Dismiss Notice
Join Physics Forums Today!
The friendliest, high quality science and math community on the planet! Everyone who loves science is here!

Homework Help: Basic mechanics problem

  1. Sep 8, 2006 #1


    User Avatar
    Gold Member

    I got a) and b) here. I can't find the mathematical expression of c).


    A floor mop of mass m is pushed with a force F directed along the handle, which makes an angle THETA with the vertical. The coefficient of friciton with the floor is MU.

    a) (i got this) draw the diagram
    b) (i got this) for given THETA, MU, find the force F required to slide the mop with uniform velocity across the floor.

    MY ANSWER: in the x direction, F = MUmg/sin(THETA)
    (all of which are constants, so the velocity will be constant, i assume)

    c) show that if THETA is less than the angle of repose, the mop cannot be started across the floor by pushign along the handle.

    My issue is that I can't find a way to mathematically express an angle more than the angle of repose without using numbers. (This is a theoretical problem, no numbers given).

    I tried it with THETA equaling the angle of repose, which resulted in

    F = mg/cosTHETA which seems to imply that the force has changed it's direction to down/up, but that's a loose association.
    Last edited: Sep 8, 2006
  2. jcsd
  3. Sep 8, 2006 #2


    User Avatar
    Gold Member

    perhaps I have to setup equations for both the x AND y directions?
  4. Sep 8, 2006 #3


    User Avatar
    Gold Member

    hrm... I must have gotten b) wrong too, because it asks for the Force applied to the handle, not the force in the x direction.

    I must be going senile. I can break it down intlo component vectors fine, but I can't bring them back together.

    I guess I could do pythagoras c^2 = a^2 + b^2 but then I have to multiply it by the unit vector? But that would give me vector form again, and I want sum...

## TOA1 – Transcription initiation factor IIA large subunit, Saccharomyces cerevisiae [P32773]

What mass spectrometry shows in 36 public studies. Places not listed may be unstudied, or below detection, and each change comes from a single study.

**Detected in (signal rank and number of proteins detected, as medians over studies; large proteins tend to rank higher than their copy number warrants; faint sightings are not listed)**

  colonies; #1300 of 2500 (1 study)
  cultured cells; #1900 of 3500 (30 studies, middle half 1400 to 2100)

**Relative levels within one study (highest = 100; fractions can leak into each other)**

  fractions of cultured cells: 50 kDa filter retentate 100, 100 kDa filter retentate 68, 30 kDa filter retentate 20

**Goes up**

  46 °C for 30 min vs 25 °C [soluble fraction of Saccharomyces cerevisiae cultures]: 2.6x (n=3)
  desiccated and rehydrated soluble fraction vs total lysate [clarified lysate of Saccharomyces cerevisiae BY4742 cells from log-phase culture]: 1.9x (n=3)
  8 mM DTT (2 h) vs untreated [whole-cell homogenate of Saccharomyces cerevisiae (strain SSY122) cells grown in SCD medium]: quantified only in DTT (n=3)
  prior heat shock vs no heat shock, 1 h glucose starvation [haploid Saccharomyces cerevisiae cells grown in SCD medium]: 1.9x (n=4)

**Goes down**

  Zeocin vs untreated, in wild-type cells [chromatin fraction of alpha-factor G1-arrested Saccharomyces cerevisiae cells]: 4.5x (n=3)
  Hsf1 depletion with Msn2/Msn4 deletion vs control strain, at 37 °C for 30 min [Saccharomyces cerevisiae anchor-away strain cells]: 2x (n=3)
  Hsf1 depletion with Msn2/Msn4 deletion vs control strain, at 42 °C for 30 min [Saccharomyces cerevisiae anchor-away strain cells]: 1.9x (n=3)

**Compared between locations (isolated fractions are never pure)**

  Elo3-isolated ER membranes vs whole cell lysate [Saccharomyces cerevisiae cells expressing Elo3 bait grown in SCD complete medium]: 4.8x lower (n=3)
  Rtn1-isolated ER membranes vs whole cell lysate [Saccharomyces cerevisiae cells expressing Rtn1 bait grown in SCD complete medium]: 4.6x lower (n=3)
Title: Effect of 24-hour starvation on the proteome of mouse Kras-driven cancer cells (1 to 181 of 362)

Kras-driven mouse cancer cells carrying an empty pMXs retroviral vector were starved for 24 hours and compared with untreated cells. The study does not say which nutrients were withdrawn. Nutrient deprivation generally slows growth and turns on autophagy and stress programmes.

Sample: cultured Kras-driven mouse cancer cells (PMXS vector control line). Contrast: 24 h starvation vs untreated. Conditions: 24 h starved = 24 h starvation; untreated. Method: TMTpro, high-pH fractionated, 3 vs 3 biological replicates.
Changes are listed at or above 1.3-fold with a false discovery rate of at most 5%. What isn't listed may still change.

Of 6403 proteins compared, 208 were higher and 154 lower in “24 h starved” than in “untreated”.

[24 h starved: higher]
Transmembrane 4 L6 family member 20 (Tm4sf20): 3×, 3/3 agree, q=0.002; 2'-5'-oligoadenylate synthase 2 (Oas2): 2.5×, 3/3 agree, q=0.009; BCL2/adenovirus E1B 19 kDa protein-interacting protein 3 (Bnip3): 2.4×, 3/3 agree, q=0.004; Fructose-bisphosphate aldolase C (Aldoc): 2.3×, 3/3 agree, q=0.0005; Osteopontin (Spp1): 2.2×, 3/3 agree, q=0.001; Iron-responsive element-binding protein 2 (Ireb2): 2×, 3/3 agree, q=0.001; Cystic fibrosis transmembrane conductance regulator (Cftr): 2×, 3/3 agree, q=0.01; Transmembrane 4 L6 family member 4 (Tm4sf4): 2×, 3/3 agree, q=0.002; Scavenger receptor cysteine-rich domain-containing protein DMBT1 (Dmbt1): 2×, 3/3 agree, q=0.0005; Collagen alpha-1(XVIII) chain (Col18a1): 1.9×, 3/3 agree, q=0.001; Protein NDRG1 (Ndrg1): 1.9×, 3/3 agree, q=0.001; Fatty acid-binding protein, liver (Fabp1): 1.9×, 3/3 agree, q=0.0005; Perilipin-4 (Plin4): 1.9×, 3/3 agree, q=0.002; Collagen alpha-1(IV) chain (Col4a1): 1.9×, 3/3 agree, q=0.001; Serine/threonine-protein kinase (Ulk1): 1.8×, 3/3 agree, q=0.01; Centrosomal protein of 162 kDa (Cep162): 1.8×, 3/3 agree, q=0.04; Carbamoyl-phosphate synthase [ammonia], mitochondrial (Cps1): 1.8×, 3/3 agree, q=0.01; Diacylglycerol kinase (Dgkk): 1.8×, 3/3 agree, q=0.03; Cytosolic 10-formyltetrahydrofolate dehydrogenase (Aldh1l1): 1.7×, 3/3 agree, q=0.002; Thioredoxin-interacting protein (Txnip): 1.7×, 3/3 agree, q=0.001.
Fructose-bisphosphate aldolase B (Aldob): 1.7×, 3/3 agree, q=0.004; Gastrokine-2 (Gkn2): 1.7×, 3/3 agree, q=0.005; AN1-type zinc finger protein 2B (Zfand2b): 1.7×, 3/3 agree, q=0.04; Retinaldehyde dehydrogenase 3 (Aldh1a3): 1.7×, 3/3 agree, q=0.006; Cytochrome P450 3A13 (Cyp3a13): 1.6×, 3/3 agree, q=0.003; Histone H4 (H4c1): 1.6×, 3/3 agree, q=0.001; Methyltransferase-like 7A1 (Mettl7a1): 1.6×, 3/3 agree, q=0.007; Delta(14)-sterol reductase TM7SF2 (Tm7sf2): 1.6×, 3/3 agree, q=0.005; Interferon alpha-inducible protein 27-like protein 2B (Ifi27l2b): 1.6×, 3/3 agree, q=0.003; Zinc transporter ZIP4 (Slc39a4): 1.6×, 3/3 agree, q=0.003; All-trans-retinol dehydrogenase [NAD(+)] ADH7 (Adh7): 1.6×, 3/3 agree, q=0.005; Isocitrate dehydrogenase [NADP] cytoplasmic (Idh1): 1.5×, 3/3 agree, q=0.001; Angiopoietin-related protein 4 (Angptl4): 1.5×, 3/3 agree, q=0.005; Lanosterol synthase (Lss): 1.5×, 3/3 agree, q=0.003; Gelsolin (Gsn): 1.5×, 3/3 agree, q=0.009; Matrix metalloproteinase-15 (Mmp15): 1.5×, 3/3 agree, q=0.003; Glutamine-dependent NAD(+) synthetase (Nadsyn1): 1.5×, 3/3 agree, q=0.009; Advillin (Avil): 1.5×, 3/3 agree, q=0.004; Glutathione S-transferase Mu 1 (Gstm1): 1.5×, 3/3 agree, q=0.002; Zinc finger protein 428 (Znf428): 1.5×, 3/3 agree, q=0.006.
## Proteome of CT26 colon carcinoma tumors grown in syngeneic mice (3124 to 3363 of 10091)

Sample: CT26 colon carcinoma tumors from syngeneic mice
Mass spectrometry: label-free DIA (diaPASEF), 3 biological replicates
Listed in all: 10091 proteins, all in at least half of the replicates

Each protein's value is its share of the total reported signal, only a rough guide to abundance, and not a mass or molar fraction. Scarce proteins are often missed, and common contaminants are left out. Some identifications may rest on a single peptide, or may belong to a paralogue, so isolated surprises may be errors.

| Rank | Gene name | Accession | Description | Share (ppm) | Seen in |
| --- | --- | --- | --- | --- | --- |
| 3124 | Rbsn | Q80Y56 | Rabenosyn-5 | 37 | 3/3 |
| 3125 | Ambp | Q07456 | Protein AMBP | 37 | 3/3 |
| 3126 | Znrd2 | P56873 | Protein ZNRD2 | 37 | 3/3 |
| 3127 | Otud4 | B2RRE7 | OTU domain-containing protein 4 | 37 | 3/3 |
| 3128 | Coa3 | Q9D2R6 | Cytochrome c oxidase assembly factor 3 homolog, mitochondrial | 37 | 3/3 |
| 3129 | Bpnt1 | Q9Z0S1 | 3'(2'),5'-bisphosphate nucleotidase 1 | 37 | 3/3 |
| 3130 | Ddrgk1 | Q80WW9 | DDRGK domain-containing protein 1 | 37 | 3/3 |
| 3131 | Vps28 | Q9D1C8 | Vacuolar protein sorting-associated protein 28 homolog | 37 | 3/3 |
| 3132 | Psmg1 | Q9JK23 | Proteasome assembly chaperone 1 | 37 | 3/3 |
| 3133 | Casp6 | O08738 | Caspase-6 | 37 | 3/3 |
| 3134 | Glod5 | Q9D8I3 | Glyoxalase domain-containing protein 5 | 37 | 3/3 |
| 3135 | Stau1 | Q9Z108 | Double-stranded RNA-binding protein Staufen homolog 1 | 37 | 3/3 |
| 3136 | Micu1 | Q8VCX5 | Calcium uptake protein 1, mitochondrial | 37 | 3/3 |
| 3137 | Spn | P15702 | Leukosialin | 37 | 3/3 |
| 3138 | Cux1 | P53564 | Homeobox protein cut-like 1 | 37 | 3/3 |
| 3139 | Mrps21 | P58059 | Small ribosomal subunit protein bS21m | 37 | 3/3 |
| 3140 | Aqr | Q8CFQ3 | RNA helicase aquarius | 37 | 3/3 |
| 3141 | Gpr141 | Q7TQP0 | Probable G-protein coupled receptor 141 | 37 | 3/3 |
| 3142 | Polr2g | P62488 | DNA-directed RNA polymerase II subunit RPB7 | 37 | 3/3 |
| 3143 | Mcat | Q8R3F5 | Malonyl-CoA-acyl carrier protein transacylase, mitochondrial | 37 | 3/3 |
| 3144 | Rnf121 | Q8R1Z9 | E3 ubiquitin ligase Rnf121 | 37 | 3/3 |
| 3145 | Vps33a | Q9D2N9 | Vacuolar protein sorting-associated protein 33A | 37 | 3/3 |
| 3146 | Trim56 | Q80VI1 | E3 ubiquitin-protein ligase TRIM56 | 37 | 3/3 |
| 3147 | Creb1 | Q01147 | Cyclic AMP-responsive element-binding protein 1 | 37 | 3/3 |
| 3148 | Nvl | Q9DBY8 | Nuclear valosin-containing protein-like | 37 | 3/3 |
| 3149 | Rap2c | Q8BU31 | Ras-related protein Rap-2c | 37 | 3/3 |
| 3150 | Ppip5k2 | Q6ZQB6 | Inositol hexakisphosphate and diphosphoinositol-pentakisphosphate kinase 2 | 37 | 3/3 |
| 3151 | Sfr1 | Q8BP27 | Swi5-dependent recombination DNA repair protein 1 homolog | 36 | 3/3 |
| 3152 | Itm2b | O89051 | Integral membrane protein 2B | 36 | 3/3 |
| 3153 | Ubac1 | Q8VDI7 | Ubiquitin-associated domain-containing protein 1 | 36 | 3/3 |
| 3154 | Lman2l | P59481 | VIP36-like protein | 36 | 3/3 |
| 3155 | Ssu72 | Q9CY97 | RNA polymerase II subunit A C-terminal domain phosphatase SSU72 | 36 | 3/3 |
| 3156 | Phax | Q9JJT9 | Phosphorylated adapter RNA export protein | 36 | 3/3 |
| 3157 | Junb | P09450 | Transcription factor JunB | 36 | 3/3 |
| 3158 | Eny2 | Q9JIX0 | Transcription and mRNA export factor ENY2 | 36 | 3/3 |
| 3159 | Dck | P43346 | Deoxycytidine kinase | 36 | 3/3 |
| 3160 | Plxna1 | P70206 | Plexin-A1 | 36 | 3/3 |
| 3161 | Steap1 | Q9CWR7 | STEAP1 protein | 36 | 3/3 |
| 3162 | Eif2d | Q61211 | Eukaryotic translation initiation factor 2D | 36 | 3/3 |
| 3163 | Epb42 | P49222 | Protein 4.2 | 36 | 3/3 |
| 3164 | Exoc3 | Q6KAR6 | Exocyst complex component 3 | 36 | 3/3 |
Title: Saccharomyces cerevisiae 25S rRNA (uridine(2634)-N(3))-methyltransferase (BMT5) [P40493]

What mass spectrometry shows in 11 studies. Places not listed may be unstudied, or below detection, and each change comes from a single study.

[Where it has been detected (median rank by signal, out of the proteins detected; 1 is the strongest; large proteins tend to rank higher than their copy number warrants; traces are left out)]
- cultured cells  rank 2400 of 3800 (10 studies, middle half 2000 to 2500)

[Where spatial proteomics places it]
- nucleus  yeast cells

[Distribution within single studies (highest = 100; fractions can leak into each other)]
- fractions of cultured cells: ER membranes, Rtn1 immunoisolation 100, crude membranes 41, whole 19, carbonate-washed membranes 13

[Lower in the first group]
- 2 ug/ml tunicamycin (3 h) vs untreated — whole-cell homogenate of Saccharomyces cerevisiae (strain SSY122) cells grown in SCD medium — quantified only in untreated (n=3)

I'm going to have to sleep on it, I guess. It's getting late.
  5. Sep 8, 2006 #4


    User Avatar
    Homework Helper

    The b) answer seems correct, since the only component of the force that is of interest is the horizontal. Considering c), what exactly do you mean by the angle of 'repose'?
  6. Sep 8, 2006 #5


    User Avatar
    Gold Member

    actually, the answer in the back of the book is different from mine, there's a -MUcosTHETA term in the denominator

    The book, for b), says:

    F = MUmg/(sinTHETA - MUcosTHETA)

    because it's asking how much force to apply tot he handle, where I've only given it the Fx force it gets in the x direction from that force applied to the handle (the rest goes into the floor)

    the angle of repose is also known as the critical angle or the angle of friction. For instance, if you have a brick sitting on a slope, and you vary the slope, there will be an angle (when MU = tanTHETA specifically) where the brick won't slide unless it's that angle or greater.
  7. Sep 8, 2006 #6

    Doc Al

    User Avatar

    Staff: Mentor

    The book's answer is correct. Hint: What's the normal force between mop and floor?
  8. Sep 10, 2006 #7


    User Avatar
    Gold Member

    yeah, I was totally assuming the Normal force was just gravity in the opposite direction, neglecting the additinal down force of the janitor pushing on the handle.

    Thanx for the input
Share this great discussion with others via Reddit, Google+, Twitter, or Facebook